Tech Leaders Enlist Analytics to Fight Cyber-Crime

Tech Leaders Enlist Analytics to Fight Cyber-Crime

Tech Leaders Enlist Analytics to Fight Cyber-CrimeTech Leaders Enlist Analytics to Fight Cyber-Crime

By Karen A. Frenkel

Way to Combat False Alarms NeededWay to Combat False Alarms Needed

62% of surveyed IT professionals said traditional security approaches result in too many alerts and false positives for them to handle.

Security Analytics FavoredSecurity Analytics Favored

Security analytics ranked at the top for perceived value when compared to total cost of ownership. 57% of IT professionals would implement security analytics to acquire unique or specialized data for context.

Confidence in Security AnalyticsConfidence in Security Analytics

Of IT professionals already using security analytics, 95% are confident that they can detect a security concern before it has a significant impact.

Security Analytics NeededSecurity Analytics Needed

70% of respondents said they either have an investment in security analytics, or would make an investment if they had sufficient resources.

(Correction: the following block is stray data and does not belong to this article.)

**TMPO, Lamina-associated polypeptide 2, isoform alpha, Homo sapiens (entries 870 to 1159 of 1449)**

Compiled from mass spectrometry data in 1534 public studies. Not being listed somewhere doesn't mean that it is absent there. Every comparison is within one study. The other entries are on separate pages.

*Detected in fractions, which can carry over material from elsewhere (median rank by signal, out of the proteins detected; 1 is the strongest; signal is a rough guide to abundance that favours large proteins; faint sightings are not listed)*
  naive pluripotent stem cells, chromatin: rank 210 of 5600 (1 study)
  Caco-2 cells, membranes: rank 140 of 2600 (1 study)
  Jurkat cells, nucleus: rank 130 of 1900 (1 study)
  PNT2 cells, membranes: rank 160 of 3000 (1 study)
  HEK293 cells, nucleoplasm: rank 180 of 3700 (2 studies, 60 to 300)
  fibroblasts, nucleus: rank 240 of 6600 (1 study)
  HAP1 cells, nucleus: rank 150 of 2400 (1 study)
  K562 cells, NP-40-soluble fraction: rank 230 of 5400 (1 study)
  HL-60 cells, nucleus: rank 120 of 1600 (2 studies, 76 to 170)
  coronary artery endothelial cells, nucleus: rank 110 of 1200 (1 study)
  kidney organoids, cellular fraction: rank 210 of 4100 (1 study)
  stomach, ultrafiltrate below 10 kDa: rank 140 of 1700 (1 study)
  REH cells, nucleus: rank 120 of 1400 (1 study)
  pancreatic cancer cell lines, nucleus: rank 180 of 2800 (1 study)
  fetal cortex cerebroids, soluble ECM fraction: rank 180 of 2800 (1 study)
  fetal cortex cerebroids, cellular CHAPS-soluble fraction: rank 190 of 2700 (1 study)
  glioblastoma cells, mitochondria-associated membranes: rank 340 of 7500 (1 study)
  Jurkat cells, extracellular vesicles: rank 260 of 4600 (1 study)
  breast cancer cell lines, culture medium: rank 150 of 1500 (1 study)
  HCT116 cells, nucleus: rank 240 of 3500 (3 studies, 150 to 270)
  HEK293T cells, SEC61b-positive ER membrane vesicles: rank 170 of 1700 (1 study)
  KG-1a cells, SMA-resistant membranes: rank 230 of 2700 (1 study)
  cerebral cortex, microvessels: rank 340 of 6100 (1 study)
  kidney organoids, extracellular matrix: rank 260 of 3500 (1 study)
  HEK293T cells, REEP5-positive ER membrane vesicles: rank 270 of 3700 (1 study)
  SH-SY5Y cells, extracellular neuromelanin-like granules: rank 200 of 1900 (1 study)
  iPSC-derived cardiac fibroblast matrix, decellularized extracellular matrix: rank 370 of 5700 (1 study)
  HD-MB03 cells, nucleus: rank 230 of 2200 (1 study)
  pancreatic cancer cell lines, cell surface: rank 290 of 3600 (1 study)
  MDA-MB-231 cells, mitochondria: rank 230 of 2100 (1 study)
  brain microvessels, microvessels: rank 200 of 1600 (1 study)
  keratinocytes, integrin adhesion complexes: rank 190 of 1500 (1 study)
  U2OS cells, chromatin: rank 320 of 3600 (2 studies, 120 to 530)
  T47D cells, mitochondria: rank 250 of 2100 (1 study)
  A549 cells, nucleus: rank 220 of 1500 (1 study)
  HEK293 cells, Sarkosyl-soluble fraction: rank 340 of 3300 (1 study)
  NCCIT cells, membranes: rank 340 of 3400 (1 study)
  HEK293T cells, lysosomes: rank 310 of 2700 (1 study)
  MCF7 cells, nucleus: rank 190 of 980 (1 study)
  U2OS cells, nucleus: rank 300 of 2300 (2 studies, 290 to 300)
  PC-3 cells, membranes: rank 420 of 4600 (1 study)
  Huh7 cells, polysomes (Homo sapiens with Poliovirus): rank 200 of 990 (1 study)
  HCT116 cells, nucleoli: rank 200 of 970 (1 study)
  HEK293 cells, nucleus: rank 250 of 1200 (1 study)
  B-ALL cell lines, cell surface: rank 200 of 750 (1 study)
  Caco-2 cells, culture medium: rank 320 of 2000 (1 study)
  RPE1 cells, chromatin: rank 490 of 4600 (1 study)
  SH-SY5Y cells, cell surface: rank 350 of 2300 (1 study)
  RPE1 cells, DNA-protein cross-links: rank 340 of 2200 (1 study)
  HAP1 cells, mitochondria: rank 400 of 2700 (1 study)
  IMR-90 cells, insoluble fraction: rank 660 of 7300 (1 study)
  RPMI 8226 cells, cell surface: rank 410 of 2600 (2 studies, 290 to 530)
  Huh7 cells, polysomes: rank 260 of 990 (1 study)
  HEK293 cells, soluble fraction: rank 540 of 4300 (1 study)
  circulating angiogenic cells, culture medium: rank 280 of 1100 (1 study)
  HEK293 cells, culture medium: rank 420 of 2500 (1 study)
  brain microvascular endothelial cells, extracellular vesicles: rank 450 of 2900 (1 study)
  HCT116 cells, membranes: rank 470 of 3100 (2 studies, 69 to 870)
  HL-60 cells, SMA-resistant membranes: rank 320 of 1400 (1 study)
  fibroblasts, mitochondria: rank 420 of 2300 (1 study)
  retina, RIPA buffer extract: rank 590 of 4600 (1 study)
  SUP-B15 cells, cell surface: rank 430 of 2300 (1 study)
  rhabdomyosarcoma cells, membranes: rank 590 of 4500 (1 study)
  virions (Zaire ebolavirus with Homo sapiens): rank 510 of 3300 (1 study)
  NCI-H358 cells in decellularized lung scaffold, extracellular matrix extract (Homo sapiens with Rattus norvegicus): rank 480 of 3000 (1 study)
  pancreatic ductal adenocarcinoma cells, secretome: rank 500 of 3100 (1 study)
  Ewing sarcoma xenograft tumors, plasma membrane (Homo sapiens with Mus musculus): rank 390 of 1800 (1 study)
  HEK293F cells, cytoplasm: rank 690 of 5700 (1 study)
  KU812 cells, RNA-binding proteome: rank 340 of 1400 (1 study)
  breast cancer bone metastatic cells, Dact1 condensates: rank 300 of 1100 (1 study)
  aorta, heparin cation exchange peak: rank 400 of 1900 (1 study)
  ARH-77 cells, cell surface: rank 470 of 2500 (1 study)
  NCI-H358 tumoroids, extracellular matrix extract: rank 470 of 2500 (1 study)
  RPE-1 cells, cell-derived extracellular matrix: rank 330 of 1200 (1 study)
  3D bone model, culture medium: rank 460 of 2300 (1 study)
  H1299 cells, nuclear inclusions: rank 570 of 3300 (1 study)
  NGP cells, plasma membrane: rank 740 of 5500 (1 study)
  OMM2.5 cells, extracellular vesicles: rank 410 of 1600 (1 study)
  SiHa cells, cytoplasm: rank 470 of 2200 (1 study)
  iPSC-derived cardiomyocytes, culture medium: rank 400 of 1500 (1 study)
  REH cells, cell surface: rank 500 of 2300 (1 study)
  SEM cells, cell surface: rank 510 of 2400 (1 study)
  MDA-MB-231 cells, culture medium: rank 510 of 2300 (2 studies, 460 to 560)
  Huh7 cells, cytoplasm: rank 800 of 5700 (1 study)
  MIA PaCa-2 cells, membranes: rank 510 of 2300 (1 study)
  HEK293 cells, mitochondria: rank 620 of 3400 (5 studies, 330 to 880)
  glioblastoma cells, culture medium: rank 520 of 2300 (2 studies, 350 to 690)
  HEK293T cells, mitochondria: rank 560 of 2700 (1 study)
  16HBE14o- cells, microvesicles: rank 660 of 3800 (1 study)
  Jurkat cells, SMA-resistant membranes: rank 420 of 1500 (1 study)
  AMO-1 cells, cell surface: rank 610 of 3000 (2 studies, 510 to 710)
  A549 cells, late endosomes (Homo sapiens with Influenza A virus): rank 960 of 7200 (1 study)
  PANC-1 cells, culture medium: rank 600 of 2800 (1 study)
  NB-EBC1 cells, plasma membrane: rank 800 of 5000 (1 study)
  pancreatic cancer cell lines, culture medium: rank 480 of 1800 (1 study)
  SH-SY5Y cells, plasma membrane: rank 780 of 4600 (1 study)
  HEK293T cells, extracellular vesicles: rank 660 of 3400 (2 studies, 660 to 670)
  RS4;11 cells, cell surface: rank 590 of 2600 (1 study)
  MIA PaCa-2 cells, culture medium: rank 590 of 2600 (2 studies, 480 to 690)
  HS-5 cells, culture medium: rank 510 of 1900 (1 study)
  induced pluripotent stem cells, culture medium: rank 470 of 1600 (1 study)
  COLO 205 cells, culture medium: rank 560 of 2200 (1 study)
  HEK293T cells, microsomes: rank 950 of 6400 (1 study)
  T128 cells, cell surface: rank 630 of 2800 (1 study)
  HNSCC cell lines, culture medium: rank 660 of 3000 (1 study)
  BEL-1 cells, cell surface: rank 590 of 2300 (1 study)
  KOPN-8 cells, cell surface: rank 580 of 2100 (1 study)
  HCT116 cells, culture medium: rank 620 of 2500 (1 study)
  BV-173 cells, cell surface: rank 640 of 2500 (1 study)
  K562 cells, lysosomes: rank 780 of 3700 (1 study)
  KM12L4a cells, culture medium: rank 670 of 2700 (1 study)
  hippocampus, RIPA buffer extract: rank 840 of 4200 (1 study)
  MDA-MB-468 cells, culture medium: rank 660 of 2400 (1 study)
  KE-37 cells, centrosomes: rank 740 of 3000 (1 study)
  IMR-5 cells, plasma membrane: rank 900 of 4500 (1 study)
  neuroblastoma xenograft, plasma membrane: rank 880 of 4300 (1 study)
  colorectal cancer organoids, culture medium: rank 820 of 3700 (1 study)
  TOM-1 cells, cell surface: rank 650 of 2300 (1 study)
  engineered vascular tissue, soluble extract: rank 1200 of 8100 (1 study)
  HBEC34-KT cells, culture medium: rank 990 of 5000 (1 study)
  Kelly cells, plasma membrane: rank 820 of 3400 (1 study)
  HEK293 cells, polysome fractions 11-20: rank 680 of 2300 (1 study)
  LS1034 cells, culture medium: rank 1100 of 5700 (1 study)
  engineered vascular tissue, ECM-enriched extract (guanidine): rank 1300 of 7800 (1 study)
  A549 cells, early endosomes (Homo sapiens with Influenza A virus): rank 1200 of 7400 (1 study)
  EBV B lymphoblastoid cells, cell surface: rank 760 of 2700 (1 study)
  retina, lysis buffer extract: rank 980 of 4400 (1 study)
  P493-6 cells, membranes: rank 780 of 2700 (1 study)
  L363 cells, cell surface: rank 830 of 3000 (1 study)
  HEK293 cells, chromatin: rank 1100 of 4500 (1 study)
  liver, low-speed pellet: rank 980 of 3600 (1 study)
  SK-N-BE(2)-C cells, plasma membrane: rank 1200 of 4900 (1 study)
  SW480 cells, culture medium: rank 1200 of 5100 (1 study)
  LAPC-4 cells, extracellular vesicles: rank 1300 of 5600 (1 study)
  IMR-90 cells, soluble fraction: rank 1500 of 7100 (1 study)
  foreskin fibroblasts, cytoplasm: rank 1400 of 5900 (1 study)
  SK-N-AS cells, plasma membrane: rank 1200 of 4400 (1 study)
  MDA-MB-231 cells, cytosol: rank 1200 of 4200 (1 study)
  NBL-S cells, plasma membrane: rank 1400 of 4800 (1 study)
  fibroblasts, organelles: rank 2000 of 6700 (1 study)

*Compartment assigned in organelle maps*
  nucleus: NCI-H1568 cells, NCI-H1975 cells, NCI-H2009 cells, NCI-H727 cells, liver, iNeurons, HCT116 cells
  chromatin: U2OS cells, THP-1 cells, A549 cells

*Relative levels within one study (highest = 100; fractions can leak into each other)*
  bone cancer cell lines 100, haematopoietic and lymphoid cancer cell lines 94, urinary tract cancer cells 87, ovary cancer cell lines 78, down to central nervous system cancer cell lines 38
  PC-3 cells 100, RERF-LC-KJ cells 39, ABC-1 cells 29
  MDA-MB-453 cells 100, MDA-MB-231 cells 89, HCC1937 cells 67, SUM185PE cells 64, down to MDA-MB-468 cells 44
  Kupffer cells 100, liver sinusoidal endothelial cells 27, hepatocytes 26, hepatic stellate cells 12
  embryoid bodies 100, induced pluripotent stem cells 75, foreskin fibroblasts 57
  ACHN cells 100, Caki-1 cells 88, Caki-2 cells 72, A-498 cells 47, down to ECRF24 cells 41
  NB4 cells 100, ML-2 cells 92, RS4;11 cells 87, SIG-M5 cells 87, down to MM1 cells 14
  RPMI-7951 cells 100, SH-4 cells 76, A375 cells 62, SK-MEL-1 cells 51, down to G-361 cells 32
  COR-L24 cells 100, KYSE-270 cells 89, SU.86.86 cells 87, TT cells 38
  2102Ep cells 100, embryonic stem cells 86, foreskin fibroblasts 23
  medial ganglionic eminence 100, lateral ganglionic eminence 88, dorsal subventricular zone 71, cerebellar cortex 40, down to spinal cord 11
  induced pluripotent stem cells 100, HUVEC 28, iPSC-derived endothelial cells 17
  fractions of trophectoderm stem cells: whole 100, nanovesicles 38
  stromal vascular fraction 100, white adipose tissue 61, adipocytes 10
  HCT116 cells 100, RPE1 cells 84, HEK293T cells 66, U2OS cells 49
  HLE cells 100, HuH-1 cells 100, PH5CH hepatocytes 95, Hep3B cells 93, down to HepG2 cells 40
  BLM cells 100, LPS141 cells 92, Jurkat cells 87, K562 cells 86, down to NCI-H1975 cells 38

Security Analytics Not WidespreadSecurity Analytics Not Widespread

Security analytics ranked second-to-last in deployment for the second year in a row.

Reasons for Using Advanced Security AnalyticsReasons for Using Advanced Security Analytics

Provides unique or specialized data for context: 57%, Data flexibility and adaptability: 36%, Better data correlation and fidelity for creating responses: 36%, Lowering false positives: 29%, A way to reduce incident response time: 29%

Ranked Reasons for Security AnalyticsRanked Reasons for Security Analytics

The top-ranked five reasons for using security analytics are: 1. Providing highly actionable intelligence/context for incident prioritization. 2. Providing data aggregation and correlation. 3. Improving long-term trend or anomaly analysis. 4. Enhancing or accelerating post-incident forensics. 5. Enhancing breach or compromise (incident) response

Most Needed ToolMost Needed Tool

Asked what they wanted most out of a tool that accelerated breach detection, 39% of respondents said they seek better trend analysis and anomaly detection to reduce false positives.

Too Many False PositivesToo Many False Positives

62% of respondents see too many false positives and have too many alerts to handle, shaking their confidence that security protections are in place.

Too Much Uncorroborated DataToo Much Uncorroborated Data

38% of respondents do not feel confident about security because there is too much uncorroborated data and little context about that data.

Karen A. Frenkel
Karen A. Frenkel
Karen A. Frenkel is a contributor to CIO Insight. She covers cybersecurity topics such as digital transformation, vulnerabilities, phishing, malware, and information governance.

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